Budget cuts threaten essential nonprofi ts
Display Advertising Rates & Deadlines: A copy of The Bronx Times Reporter Advertising Rates is available on request. Display
deadline is the Friday prior to publication. Camera ready copy deadline is the Monday preceding publication.
Classified Deadlines: To place a Classified Ad call (718) 260-2555 or email email@example.com. Deadline: 3 p.m. Tuesday prior
Legal Notice Deadlines: For Legal Advertising call (718) 260-3977 or email firstname.lastname@example.org. Deadline: 12 p.m. Monday
prior to publication.
Letters To The Editor: Readers are encouraged to send us their viewpoints. Name and address must be included, but will be withheld
upon request. Letters should be as brief as possible, not exceeding 200 words.
News Items: Readers are welcome to suggest news items of interest. Call the Editorial Department at (718) 260-4597 or e-mail to
Around Town: Announcements of birthdays, weddings, anniversaries, etc. will gladly be published. All announcements must be
mailed to the Bronx Times Reporter 3604 East Tremont Avenue, Bronx, NY 10465, before the Friday preceding publication. No
phone calls please.
Community Calendar: Civic organizations, churches, synagogues and special interest groups can have their special event dates announced
free of charge. Mail should be addressed to Community Calendar and received no later than the Friday preceding publication.
Subscription Rates: Yearly subscriptions are $26.00; 2 years for $40.00, within Bronx county. Out of county subscriptions are $50.00
Change Of Address: Any problems or inquiries regarding a present subscription must be accompanied by the mailing label from your
newspaper showing complete name, address and subscription number (top left corner).
Copyright © 2020 by Bronx CNG LLC. All rights reserved. Neither this newspaper nor any part thereof may be reproduced, copied
or transmitted in any form, electronic or mechanical, including photocopying, microfilming, recording or by an information retrieval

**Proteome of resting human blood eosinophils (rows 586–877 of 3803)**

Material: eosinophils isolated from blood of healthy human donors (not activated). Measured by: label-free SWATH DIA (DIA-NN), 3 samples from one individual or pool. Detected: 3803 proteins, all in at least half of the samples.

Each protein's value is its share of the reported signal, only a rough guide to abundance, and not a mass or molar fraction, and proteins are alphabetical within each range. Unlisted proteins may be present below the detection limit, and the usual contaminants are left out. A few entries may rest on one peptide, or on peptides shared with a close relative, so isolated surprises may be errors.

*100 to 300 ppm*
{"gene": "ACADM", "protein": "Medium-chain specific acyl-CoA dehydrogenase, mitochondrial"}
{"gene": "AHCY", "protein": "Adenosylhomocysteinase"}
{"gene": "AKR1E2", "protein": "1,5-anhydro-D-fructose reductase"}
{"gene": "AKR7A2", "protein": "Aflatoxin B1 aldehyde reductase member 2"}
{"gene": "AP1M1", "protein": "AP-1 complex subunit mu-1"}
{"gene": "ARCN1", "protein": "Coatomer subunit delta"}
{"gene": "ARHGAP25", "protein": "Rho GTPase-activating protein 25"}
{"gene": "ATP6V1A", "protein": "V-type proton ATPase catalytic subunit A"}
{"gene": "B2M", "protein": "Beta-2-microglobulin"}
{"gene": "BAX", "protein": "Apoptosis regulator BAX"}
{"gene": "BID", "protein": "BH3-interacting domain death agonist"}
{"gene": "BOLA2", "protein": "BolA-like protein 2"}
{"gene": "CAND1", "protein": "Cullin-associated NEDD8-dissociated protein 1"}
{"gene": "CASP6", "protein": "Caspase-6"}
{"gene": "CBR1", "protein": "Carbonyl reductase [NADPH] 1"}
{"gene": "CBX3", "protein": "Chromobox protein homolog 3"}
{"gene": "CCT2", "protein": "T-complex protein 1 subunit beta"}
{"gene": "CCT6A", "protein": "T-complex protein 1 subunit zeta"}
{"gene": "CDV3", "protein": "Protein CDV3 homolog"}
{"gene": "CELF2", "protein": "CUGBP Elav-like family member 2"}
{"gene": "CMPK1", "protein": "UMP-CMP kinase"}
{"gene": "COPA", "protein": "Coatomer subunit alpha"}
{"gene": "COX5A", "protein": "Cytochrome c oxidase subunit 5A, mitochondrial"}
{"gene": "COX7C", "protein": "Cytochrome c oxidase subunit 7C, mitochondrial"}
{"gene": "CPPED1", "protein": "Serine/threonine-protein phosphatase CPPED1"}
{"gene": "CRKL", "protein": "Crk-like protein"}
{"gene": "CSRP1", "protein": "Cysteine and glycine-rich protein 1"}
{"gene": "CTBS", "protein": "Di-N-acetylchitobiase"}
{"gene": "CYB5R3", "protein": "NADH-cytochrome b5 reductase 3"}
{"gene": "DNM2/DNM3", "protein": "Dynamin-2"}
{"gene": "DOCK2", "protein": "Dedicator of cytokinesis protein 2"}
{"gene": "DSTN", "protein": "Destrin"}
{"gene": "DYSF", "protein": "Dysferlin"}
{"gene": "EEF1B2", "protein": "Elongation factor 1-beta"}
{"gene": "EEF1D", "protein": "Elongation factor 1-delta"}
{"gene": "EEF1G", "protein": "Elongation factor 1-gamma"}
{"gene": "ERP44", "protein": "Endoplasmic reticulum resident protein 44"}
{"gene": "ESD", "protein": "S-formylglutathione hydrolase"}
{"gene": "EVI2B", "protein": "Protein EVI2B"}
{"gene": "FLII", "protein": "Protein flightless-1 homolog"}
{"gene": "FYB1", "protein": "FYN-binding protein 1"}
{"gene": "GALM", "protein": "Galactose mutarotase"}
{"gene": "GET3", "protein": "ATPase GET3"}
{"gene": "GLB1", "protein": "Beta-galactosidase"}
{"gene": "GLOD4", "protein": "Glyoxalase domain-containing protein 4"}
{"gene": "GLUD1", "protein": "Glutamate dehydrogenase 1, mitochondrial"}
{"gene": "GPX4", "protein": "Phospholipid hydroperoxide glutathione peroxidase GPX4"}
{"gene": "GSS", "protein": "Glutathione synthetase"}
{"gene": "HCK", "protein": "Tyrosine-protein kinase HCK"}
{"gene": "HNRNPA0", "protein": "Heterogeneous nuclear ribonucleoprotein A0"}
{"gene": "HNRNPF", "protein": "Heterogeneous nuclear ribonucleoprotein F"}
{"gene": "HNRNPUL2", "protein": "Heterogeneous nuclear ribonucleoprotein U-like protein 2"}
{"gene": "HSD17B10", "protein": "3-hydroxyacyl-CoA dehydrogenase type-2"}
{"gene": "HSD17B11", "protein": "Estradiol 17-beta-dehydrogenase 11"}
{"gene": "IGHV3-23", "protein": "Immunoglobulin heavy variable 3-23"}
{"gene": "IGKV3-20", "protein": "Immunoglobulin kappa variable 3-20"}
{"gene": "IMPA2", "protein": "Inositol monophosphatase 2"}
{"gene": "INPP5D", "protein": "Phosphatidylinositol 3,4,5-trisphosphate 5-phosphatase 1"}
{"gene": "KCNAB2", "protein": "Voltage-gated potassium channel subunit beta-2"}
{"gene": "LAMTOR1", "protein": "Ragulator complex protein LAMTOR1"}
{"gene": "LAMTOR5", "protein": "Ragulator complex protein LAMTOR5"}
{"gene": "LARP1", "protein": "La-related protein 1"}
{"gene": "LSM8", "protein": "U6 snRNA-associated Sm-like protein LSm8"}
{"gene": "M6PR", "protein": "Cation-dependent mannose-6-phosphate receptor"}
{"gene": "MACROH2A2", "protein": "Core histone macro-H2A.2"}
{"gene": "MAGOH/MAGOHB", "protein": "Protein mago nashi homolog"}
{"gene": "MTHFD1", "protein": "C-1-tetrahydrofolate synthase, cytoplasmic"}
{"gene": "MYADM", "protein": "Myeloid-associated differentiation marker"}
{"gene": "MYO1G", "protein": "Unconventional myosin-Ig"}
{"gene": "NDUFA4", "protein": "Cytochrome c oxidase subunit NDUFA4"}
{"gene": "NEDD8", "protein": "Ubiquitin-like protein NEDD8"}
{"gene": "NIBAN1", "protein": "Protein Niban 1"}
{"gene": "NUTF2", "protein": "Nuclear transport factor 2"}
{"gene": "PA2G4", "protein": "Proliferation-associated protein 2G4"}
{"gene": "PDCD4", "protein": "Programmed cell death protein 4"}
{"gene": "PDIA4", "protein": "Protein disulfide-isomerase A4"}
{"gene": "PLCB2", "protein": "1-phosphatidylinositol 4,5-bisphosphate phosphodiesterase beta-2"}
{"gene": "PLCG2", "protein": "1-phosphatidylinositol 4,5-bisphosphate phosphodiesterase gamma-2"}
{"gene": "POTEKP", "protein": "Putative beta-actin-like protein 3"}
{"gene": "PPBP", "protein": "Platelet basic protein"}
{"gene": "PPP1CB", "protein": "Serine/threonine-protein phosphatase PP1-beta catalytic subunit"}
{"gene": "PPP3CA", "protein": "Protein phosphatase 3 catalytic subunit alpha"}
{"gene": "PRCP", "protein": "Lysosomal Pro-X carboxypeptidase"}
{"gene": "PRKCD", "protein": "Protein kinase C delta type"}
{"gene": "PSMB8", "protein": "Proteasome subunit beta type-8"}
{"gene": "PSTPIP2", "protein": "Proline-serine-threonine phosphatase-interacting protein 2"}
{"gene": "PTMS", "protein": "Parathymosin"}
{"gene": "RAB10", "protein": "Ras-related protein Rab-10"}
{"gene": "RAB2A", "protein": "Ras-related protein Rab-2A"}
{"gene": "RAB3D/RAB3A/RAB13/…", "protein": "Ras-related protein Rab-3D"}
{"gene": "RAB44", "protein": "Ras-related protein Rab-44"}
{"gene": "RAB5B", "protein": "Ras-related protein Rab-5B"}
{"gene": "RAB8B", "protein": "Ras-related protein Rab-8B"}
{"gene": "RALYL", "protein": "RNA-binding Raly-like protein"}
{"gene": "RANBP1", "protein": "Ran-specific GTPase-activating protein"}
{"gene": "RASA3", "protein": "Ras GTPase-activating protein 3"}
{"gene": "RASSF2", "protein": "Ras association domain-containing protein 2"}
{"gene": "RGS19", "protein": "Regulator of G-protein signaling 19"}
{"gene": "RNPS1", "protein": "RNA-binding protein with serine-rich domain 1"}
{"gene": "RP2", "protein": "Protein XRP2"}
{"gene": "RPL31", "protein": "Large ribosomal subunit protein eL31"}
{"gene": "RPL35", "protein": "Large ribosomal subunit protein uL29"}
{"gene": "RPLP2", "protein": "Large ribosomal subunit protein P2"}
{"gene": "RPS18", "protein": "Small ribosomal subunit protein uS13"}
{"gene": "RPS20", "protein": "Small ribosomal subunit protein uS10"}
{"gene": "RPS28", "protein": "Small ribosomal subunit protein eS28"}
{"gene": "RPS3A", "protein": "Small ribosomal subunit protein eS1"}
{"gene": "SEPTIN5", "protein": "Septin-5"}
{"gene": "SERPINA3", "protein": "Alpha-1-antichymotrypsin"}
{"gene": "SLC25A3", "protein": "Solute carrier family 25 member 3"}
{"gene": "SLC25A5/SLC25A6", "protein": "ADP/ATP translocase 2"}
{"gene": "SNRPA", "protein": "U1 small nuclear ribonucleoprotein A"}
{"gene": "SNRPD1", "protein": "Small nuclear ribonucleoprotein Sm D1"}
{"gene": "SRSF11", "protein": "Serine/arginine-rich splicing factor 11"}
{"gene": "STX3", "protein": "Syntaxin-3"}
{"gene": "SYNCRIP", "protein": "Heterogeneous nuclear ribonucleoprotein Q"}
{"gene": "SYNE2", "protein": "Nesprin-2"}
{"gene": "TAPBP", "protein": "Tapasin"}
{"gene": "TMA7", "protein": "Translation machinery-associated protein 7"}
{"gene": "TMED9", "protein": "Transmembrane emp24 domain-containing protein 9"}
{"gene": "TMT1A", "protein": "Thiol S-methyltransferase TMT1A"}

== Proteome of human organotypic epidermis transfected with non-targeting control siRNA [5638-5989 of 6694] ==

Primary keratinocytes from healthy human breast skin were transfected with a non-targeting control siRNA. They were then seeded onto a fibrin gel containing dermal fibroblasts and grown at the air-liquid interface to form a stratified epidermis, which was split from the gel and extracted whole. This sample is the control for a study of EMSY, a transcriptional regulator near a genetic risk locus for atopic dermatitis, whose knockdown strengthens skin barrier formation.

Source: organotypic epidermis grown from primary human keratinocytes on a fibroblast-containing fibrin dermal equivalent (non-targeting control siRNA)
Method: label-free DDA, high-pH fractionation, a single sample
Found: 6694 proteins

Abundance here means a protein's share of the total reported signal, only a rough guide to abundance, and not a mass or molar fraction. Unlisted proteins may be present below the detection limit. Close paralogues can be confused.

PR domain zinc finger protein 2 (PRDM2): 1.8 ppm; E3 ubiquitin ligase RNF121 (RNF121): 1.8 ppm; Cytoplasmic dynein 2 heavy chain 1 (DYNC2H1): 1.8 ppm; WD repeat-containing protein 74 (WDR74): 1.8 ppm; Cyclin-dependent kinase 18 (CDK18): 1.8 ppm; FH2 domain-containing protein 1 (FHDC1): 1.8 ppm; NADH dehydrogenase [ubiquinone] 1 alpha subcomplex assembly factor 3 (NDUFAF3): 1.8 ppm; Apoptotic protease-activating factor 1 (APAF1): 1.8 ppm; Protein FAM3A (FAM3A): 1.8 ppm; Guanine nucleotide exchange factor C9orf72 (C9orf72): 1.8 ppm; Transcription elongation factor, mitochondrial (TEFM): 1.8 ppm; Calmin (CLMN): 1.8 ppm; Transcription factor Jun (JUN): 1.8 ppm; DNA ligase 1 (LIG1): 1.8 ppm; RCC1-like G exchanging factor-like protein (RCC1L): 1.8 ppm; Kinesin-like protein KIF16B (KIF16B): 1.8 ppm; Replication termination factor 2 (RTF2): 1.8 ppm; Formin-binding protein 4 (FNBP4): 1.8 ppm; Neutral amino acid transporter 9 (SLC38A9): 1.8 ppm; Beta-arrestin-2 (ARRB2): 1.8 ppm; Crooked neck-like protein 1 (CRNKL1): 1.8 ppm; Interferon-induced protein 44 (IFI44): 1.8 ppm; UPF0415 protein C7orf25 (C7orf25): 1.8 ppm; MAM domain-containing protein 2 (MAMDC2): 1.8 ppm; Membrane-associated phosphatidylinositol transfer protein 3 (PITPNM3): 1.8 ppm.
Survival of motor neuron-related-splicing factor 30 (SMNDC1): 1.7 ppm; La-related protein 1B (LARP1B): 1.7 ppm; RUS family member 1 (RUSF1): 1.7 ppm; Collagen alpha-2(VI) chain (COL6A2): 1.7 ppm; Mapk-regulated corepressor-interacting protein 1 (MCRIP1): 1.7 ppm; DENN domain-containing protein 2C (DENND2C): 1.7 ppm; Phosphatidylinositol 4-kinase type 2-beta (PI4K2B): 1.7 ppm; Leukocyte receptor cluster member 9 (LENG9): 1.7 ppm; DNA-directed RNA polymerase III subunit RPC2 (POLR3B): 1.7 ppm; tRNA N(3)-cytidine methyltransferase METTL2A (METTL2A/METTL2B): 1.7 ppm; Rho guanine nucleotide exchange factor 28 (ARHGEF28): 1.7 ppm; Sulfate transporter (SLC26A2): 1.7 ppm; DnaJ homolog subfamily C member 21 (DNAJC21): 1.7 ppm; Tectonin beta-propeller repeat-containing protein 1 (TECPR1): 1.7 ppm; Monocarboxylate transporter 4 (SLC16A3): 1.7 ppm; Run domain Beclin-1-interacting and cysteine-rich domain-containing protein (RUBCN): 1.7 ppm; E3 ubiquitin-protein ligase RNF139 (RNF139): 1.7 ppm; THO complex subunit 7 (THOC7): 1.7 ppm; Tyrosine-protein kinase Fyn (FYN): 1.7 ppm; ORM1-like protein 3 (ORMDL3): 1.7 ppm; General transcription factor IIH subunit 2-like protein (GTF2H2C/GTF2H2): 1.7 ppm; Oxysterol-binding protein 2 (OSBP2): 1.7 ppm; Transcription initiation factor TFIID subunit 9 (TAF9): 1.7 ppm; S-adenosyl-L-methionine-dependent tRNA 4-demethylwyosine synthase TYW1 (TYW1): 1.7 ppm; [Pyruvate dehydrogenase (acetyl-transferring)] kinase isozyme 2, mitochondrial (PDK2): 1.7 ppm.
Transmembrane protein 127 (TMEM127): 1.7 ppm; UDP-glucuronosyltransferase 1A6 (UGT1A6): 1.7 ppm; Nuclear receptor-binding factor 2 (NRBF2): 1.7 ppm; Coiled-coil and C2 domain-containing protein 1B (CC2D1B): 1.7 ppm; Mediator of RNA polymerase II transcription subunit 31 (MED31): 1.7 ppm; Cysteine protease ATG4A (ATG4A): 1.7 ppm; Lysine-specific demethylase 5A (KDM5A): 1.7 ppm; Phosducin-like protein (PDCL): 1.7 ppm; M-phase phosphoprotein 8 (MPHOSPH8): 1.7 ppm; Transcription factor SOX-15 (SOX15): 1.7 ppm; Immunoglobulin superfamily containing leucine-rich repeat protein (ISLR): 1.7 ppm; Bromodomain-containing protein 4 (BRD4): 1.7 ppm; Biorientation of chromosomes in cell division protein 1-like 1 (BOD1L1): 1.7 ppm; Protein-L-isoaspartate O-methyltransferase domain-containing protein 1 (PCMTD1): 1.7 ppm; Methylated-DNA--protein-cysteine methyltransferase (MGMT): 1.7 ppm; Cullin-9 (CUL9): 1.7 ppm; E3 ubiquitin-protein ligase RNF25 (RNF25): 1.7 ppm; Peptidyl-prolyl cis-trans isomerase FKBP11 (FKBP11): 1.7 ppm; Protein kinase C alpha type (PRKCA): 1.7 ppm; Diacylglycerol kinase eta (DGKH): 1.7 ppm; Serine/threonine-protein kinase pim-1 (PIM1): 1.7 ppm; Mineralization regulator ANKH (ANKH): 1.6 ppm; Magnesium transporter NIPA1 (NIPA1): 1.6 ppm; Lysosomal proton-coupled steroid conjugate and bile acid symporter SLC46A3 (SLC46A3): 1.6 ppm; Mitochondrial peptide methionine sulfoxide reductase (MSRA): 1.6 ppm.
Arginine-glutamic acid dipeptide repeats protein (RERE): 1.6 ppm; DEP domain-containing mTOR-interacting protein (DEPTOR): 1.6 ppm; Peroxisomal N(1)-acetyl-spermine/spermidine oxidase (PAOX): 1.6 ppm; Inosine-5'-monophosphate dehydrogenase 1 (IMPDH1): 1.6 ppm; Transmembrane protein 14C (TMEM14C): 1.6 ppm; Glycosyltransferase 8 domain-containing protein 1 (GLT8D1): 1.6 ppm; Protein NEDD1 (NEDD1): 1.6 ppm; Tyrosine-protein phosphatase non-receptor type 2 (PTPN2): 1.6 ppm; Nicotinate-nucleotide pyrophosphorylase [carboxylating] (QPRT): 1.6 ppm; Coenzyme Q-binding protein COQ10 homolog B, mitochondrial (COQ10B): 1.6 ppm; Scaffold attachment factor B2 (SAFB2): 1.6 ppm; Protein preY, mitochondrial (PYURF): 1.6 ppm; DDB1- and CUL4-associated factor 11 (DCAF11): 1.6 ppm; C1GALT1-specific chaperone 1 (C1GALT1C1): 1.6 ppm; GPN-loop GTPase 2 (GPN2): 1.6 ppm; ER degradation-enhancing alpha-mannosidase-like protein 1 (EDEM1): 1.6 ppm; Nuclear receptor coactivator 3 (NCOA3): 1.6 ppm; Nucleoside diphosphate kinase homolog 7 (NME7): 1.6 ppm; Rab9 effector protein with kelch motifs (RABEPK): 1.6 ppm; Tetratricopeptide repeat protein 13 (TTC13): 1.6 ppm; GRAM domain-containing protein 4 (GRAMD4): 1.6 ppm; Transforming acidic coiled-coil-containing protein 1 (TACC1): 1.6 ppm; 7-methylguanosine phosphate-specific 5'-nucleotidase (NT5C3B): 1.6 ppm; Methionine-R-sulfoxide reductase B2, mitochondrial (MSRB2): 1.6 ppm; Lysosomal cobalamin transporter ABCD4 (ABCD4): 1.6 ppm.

system without the express written permission of the publisher. This copyright is extended to the design and text created for advertisements.
Reproduction of said advertisement or any part thereof without the express written permission of Bronx Times Reporter, Inc.
is strictly prohibited.
BRONX TIMES R 12 EPORTER, SEPT. 11-17, 2020 BTR
BY WES MOORE
New York City’s nonprofi ts have
always played a critical role in supporting
vulnerable New Yorkers, but
the effects of COVID-19 have signifi -
cantly exacerbated the demand for
human services, wreaking havoc on
the frontline organizations that New
Yorkers depend upon. Now a decision
by the Mayor threatens their viability
amidst an ongoing pandemic and
unprecedented unemployment rates.
On the city’s chopping block are reimbursements
to groups that help feed
hungry seniors, provide mental health
care, educate our children, and clothe
and house the homeless. For years,
these organizations have been a lifeline
to New Yorkers living in poverty
and, throughout the pandemic, they
remain on the frontlines providing
essential life-saving services.
That’s why it is essential that the
Mayor immediately reinstate his commitment
to fully reimburse the city’s
human service organizations for their
Since March, Robin Hood has invested
more than $40 million in over
500 local nonprofi t groups providing
cash assistance, emergency food,
rental assistance, and healthcare to
neighbors plunged further into economic
insecurity by this virus. While
Robin Hood and others continue to
help these organizations do their essential
work, dependable city government
funding is the only realistic path
toward their sustainability.
In 2019, Mayor de Blasio and Council
Speaker Corey Johnson touted a fi scal
year 2020 budget deal that committed
to close the gap in reimbursements
for human service organizations’ socalled
indirect expenses. But, earlier
this month, the Mayor announced
his intention to walk back the 2020
budget commitment by cutting these
reimbursements by 40 percent.
This seemingly innocuous budgetary
decision translates to tens of millions
of dollars, which will leave community
organizations holding the bag
for approved, budgeted expenses like
utilities, bills, and rent. An increased
demand for services, rising hazard
pay for workers, building closures,
and enhanced cleaning measures have
imploded the already tight budgets we
force these groups to balance. These
slashes will not only cripple many of
these community organizations, but
risk leaving hundreds of thousands of
New Yorkers in need with nowhere to
turn to for help.
Community service providers have,
for years, borne the brunt of economic
downturns and budget cuts. For years,
that dynamic has helped fuel the Tale
of Two Cities that this Mayor has so
admirably sought to unwrite. We must
hold him to his word and beat back
Our city is fi ghting to recover; but
the pandemic is on-going, the economic
crisis rages on, and millions remain
in need. Now we have a chance
to rewrite the playbook on how cities
rebuild by putting the people most vulnerable
to crises fi rst. Starving those
who feed the hungry cannot be the
Photo by Todd Maisel